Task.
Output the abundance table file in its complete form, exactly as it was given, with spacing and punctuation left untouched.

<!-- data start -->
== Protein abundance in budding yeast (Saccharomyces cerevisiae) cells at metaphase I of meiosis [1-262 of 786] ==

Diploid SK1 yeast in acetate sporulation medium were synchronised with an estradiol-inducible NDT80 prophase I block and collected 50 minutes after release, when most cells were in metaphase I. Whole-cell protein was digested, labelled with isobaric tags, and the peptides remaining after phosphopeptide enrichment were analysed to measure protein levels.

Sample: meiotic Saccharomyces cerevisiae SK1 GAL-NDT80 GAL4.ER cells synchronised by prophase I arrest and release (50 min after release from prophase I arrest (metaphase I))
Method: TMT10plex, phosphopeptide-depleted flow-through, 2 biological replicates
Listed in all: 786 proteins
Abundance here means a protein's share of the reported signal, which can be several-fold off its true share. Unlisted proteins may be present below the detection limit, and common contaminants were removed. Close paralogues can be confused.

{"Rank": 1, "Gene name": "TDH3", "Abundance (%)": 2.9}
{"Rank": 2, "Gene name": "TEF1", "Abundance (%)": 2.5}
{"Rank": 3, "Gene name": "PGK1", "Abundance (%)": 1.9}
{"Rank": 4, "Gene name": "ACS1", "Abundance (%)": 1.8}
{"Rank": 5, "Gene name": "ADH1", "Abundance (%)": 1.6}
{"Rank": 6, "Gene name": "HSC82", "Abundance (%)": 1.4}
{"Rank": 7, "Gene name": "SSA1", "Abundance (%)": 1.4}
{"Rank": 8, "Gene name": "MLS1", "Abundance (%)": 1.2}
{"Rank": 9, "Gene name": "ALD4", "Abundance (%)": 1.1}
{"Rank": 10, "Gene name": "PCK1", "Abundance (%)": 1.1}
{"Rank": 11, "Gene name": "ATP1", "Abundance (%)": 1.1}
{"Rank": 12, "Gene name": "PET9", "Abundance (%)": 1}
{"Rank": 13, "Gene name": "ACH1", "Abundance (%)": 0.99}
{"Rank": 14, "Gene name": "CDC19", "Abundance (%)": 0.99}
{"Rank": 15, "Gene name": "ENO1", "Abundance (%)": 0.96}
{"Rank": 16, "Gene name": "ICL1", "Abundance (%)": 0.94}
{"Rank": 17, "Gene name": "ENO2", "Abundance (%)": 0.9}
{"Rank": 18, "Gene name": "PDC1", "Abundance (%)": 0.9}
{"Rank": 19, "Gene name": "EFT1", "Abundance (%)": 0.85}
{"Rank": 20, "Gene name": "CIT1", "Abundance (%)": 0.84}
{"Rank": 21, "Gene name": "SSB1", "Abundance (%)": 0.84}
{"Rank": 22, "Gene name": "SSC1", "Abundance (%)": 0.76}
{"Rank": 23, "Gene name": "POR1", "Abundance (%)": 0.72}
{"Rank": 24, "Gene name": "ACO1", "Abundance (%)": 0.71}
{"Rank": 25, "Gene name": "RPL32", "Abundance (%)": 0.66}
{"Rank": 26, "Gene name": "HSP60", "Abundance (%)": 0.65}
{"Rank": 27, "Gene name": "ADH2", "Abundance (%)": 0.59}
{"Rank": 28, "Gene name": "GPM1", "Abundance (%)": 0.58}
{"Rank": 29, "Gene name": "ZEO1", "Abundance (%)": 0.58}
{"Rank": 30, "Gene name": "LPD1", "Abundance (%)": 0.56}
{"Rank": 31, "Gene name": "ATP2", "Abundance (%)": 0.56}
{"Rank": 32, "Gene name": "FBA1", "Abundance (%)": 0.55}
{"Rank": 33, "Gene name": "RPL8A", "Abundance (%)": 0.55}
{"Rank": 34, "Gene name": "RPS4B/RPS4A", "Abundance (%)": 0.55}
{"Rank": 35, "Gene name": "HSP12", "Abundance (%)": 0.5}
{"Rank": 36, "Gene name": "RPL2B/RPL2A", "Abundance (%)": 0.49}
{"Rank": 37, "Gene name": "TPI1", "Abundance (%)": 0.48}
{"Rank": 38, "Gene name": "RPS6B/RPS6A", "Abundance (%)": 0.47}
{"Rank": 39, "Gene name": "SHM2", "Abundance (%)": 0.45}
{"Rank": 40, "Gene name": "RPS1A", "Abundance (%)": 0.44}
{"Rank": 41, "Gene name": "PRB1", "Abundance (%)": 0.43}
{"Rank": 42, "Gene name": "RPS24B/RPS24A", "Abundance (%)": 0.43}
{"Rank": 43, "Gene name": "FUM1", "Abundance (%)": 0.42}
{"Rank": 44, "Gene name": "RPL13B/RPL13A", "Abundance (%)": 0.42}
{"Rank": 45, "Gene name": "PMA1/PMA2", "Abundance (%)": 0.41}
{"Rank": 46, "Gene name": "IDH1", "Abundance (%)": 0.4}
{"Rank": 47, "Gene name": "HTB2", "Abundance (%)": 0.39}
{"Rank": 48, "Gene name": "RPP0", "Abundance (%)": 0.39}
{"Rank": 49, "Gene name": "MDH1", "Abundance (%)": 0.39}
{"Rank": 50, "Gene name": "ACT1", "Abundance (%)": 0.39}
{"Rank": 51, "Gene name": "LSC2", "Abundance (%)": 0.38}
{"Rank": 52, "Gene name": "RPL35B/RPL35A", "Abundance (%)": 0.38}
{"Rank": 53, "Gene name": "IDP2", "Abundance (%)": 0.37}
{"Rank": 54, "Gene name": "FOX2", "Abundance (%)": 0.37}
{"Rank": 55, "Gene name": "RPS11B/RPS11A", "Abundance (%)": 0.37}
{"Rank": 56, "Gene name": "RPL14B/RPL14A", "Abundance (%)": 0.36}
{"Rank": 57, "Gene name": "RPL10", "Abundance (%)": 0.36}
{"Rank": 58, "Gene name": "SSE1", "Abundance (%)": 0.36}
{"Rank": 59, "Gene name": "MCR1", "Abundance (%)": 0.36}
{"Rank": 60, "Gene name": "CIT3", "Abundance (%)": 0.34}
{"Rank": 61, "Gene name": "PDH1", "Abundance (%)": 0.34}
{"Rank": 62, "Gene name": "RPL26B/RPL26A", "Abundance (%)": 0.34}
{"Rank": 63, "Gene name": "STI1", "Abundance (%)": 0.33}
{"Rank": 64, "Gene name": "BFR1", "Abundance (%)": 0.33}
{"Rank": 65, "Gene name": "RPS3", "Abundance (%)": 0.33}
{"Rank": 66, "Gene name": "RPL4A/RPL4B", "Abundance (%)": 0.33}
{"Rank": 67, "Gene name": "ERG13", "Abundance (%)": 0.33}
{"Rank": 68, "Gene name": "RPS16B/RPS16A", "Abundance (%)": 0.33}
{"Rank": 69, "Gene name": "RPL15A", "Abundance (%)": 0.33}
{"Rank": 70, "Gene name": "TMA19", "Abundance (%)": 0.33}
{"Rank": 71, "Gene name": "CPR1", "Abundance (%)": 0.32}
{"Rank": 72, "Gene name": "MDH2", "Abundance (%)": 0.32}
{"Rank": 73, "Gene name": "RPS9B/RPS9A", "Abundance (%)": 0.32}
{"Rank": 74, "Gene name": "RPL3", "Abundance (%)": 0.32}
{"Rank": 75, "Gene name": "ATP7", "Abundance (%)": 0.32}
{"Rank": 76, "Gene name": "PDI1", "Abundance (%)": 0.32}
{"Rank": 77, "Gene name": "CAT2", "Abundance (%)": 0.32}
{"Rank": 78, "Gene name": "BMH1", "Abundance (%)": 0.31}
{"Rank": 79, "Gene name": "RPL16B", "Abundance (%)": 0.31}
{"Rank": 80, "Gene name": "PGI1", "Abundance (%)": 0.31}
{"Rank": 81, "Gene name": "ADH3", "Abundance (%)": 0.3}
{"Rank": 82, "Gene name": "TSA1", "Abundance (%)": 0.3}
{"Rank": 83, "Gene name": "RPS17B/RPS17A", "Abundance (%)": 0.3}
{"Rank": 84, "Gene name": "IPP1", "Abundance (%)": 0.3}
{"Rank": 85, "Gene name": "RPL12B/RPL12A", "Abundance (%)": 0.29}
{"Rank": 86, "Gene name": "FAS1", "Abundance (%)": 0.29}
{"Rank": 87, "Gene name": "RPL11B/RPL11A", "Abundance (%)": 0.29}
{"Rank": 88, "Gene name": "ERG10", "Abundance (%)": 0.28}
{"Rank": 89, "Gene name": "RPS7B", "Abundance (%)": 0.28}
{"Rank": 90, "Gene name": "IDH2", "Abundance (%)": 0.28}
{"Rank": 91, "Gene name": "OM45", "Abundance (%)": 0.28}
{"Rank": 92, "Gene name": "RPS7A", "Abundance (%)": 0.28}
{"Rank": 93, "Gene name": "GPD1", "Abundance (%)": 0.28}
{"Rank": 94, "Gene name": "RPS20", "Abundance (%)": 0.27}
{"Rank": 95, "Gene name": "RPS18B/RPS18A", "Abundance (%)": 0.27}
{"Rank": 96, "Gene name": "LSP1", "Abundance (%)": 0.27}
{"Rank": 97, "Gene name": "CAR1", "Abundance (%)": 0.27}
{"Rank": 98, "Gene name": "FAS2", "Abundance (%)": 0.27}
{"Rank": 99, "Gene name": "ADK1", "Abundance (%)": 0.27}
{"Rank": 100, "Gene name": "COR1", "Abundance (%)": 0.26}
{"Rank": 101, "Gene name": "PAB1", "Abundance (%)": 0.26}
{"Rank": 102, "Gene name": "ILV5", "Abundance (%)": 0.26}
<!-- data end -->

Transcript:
== Protein abundance in budding yeast (Saccharomyces cerevisiae) cells at metaphase I of meiosis [1-262 of 786] ==

Diploid SK1 yeast in acetate sporulation medium were synchronised with an estradiol-inducible NDT80 prophase I block and collected 50 minutes after release, when most cells were in metaphase I. Whole-cell protein was digested, labelled with isobaric tags, and the peptides remaining after phosphopeptide enrichment were analysed to measure protein levels.

Sample: meiotic Saccharomyces cerevisiae SK1 GAL-NDT80 GAL4.ER cells synchronised by prophase I arrest and release (50 min after release from prophase I arrest (metaphase I))
Method: TMT10plex, phosphopeptide-depleted flow-through, 2 biological replicates
Listed in all: 786 proteins
Abundance here means a protein's share of the reported signal, which can be several-fold off its true share. Unlisted proteins may be present below the detection limit, and common contaminants were removed. Close paralogues can be confused.

{"Rank": 1, "Gene name": "TDH3", "Abundance (%)": 2.9}
{"Rank": 2, "Gene name": "TEF1", "Abundance (%)": 2.5}
{"Rank": 3, "Gene name": "PGK1", "Abundance (%)": 1.9}
{"Rank": 4, "Gene name": "ACS1", "Abundance (%)": 1.8}
{"Rank": 5, "Gene name": "ADH1", "Abundance (%)": 1.6}
{"Rank": 6, "Gene name": "HSC82", "Abundance (%)": 1.4}
{"Rank": 7, "Gene name": "SSA1", "Abundance (%)": 1.4}
{"Rank": 8, "Gene name": "MLS1", "Abundance (%)": 1.2}
{"Rank": 9, "Gene name": "ALD4", "Abundance (%)": 1.1}
{"Rank": 10, "Gene name": "PCK1", "Abundance (%)": 1.1}
{"Rank": 11, "Gene name": "ATP1", "Abundance (%)": 1.1}
{"Rank": 12, "Gene name": "PET9", "Abundance (%)": 1}
{"Rank": 13, "Gene name": "ACH1", "Abundance (%)": 0.99}
{"Rank": 14, "Gene name": "CDC19", "Abundance (%)": 0.99}
{"Rank": 15, "Gene name": "ENO1", "Abundance (%)": 0.96}
{"Rank": 16, "Gene name": "ICL1", "Abundance (%)": 0.94}
{"Rank": 17, "Gene name": "ENO2", "Abundance (%)": 0.9}
{"Rank": 18, "Gene name": "PDC1", "Abundance (%)": 0.9}
{"Rank": 19, "Gene name": "EFT1", "Abundance (%)": 0.85}
{"Rank": 20, "Gene name": "CIT1", "Abundance (%)": 0.84}
{"Rank": 21, "Gene name": "SSB1", "Abundance (%)": 0.84}
{"Rank": 22, "Gene name": "SSC1", "Abundance (%)": 0.76}
{"Rank": 23, "Gene name": "POR1", "Abundance (%)": 0.72}
{"Rank": 24, "Gene name": "ACO1", "Abundance (%)": 0.71}
{"Rank": 25, "Gene name": "RPL32", "Abundance (%)": 0.66}
{"Rank": 26, "Gene name": "HSP60", "Abundance (%)": 0.65}
{"Rank": 27, "Gene name": "ADH2", "Abundance (%)": 0.59}
{"Rank": 28, "Gene name": "GPM1", "Abundance (%)": 0.58}
{"Rank": 29, "Gene name": "ZEO1", "Abundance (%)": 0.58}
{"Rank": 30, "Gene name": "LPD1", "Abundance (%)": 0.56}
{"Rank": 31, "Gene name": "ATP2", "Abundance (%)": 0.56}
{"Rank": 32, "Gene name": "FBA1", "Abundance (%)": 0.55}
{"Rank": 33, "Gene name": "RPL8A", "Abundance (%)": 0.55}
{"Rank": 34, "Gene name": "RPS4B/RPS4A", "Abundance (%)": 0.55}
{"Rank": 35, "Gene name": "HSP12", "Abundance (%)": 0.5}
{"Rank": 36, "Gene name": "RPL2B/RPL2A", "Abundance (%)": 0.49}
{"Rank": 37, "Gene name": "TPI1", "Abundance (%)": 0.48}
{"Rank": 38, "Gene name": "RPS6B/RPS6A", "Abundance (%)": 0.47}
{"Rank": 39, "Gene name": "SHM2", "Abundance (%)": 0.45}
{"Rank": 40, "Gene name": "RPS1A", "Abundance (%)": 0.44}
{"Rank": 41, "Gene name": "PRB1", "Abundance (%)": 0.43}
{"Rank": 42, "Gene name": "RPS24B/RPS24A", "Abundance (%)": 0.43}
{"Rank": 43, "Gene name": "FUM1", "Abundance (%)": 0.42}
{"Rank": 44, "Gene name": "RPL13B/RPL13A", "Abundance (%)": 0.42}
{"Rank": 45, "Gene name": "PMA1/PMA2", "Abundance (%)": 0.41}
{"Rank": 46, "Gene name": "IDH1", "Abundance (%)": 0.4}
{"Rank": 47, "Gene name": "HTB2", "Abundance (%)": 0.39}
{"Rank": 48, "Gene name": "RPP0", "Abundance (%)": 0.39}
{"Rank": 49, "Gene name": "MDH1", "Abundance (%)": 0.39}
{"Rank": 50, "Gene name": "ACT1", "Abundance (%)": 0.39}
{"Rank": 51, "Gene name": "LSC2", "Abundance (%)": 0.38}
{"Rank": 52, "Gene name": "RPL35B/RPL35A", "Abundance (%)": 0.38}
{"Rank": 53, "Gene name": "IDP2", "Abundance (%)": 0.37}
{"Rank": 54, "Gene name": "FOX2", "Abundance (%)": 0.37}
{"Rank": 55, "Gene name": "RPS11B/RPS11A", "Abundance (%)": 0.37}
{"Rank": 56, "Gene name": "RPL14B/RPL14A", "Abundance (%)": 0.36}
{"Rank": 57, "Gene name": "RPL10", "Abundance (%)": 0.36}
{"Rank": 58, "Gene name": "SSE1", "Abundance (%)": 0.36}
{"Rank": 59, "Gene name": "MCR1", "Abundance (%)": 0.36}
{"Rank": 60, "Gene name": "CIT3", "Abundance (%)": 0.34}
{"Rank": 61, "Gene name": "PDH1", "Abundance (%)": 0.34}
{"Rank": 62, "Gene name": "RPL26B/RPL26A", "Abundance (%)": 0.34}
{"Rank": 63, "Gene name": "STI1", "Abundance (%)": 0.33}
{"Rank": 64, "Gene name": "BFR1", "Abundance (%)": 0.33}
{"Rank": 65, "Gene name": "RPS3", "Abundance (%)": 0.33}
{"Rank": 66, "Gene name": "RPL4A/RPL4B", "Abundance (%)": 0.33}
{"Rank": 67, "Gene name": "ERG13", "Abundance (%)": 0.33}
{"Rank": 68, "Gene name": "RPS16B/RPS16A", "Abundance (%)": 0.33}
{"Rank": 69, "Gene name": "RPL15A", "Abundance (%)": 0.33}
{"Rank": 70, "Gene name": "TMA19", "Abundance (%)": 0.33}
{"Rank": 71, "Gene name": "CPR1", "Abundance (%)": 0.32}
{"Rank": 72, "Gene name": "MDH2", "Abundance (%)": 0.32}
{"Rank": 73, "Gene name": "RPS9B/RPS9A", "Abundance (%)": 0.32}
{"Rank": 74, "Gene name": "RPL3", "Abundance (%)": 0.32}
{"Rank": 75, "Gene name": "ATP7", "Abundance (%)": 0.32}
{"Rank": 76, "Gene name": "PDI1", "Abundance (%)": 0.32}
{"Rank": 77, "Gene name": "CAT2", "Abundance (%)": 0.32}
{"Rank": 78, "Gene name": "BMH1", "Abundance (%)": 0.31}
{"Rank": 79, "Gene name": "RPL16B", "Abundance (%)": 0.31}
{"Rank": 80, "Gene name": "PGI1", "Abundance (%)": 0.31}
{"Rank": 81, "Gene name": "ADH3", "Abundance (%)": 0.3}
{"Rank": 82, "Gene name": "TSA1", "Abundance (%)": 0.3}
{"Rank": 83, "Gene name": "RPS17B/RPS17A", "Abundance (%)": 0.3}
{"Rank": 84, "Gene name": "IPP1", "Abundance (%)": 0.3}
{"Rank": 85, "Gene name": "RPL12B/RPL12A", "Abundance (%)": 0.29}
{"Rank": 86, "Gene name": "FAS1", "Abundance (%)": 0.29}
{"Rank": 87, "Gene name": "RPL11B/RPL11A", "Abundance (%)": 0.29}
{"Rank": 88, "Gene name": "ERG10", "Abundance (%)": 0.28}
{"Rank": 89, "Gene name": "RPS7B", "Abundance (%)": 0.28}
{"Rank": 90, "Gene name": "IDH2", "Abundance (%)": 0.28}
{"Rank": 91, "Gene name": "OM45", "Abundance (%)": 0.28}
{"Rank": 92, "Gene name": "RPS7A", "Abundance (%)": 0.28}
{"Rank": 93, "Gene name": "GPD1", "Abundance (%)": 0.28}
{"Rank": 94, "Gene name": "RPS20", "Abundance (%)": 0.27}
{"Rank": 95, "Gene name": "RPS18B/RPS18A", "Abundance (%)": 0.27}
{"Rank": 96, "Gene name": "LSP1", "Abundance (%)": 0.27}
{"Rank": 97, "Gene name": "CAR1", "Abundance (%)": 0.27}
{"Rank": 98, "Gene name": "FAS2", "Abundance (%)": 0.27}
{"Rank": 99, "Gene name": "ADK1", "Abundance (%)": 0.27}
{"Rank": 100, "Gene name": "COR1", "Abundance (%)": 0.26}
{"Rank": 101, "Gene name": "PAB1", "Abundance (%)": 0.26}
{"Rank": 102, "Gene name": "ILV5", "Abundance (%)": 0.26}